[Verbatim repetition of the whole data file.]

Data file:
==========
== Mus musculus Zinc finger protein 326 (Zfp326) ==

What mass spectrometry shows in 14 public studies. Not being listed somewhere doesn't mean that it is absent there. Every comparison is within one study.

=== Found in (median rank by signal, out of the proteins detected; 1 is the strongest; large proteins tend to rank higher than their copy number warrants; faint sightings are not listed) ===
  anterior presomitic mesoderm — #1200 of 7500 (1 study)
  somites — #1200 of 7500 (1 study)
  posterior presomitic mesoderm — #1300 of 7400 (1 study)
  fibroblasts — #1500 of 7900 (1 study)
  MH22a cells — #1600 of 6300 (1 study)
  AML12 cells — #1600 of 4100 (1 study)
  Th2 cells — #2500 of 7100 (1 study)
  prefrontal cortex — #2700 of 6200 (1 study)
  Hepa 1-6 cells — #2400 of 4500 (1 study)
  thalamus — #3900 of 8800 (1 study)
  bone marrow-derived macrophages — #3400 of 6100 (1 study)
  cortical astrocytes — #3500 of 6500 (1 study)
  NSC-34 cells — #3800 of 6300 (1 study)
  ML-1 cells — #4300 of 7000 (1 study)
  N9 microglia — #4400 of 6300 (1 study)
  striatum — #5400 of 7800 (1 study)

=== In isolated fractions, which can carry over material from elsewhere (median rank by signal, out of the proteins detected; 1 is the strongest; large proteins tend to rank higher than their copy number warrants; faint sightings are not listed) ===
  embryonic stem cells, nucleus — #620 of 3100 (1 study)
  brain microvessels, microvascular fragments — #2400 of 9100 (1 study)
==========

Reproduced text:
== Mus musculus Zinc finger protein 326 (Zfp326) ==

What mass spectrometry shows in 14 public studies. Not being listed somewhere doesn't mean that it is absent there. Every comparison is within one study.

=== Found in (median rank by signal, out of the proteins detected; 1 is the strongest; large proteins tend to rank higher than their copy number warrants; faint sightings are not listed) ===
  anterior presomitic mesoderm — #1200 of 7500 (1 study)
  somites — #1200 of 7500 (1 study)
  posterior presomitic mesoderm — #1300 of 7400 (1 study)
  fibroblasts — #1500 of 7900 (1 study)
  MH22a cells — #1600 of 6300 (1 study)
  AML12 cells — #1600 of 4100 (1 study)
  Th2 cells — #2500 of 7100 (1 study)
  prefrontal cortex — #2700 of 6200 (1 study)
  Hepa 1-6 cells — #2400 of 4500 (1 study)
  thalamus — #3900 of 8800 (1 study)
  bone marrow-derived macrophages — #3400 of 6100 (1 study)
  cortical astrocytes — #3500 of 6500 (1 study)
  NSC-34 cells — #3800 of 6300 (1 study)
  ML-1 cells — #4300 of 7000 (1 study)
  N9 microglia — #4400 of 6300 (1 study)
  striatum — #5400 of 7800 (1 study)

=== In isolated fractions, which can carry over material from elsewhere (median rank by signal, out of the proteins detected; 1 is the strongest; large proteins tend to rank higher than their copy number warrants; faint sightings are not listed) ===
  embryonic stem cells, nucleus — #620 of 3100 (1 study)
  brain microvessels, microvascular fragments — #2400 of 9100 (1 study)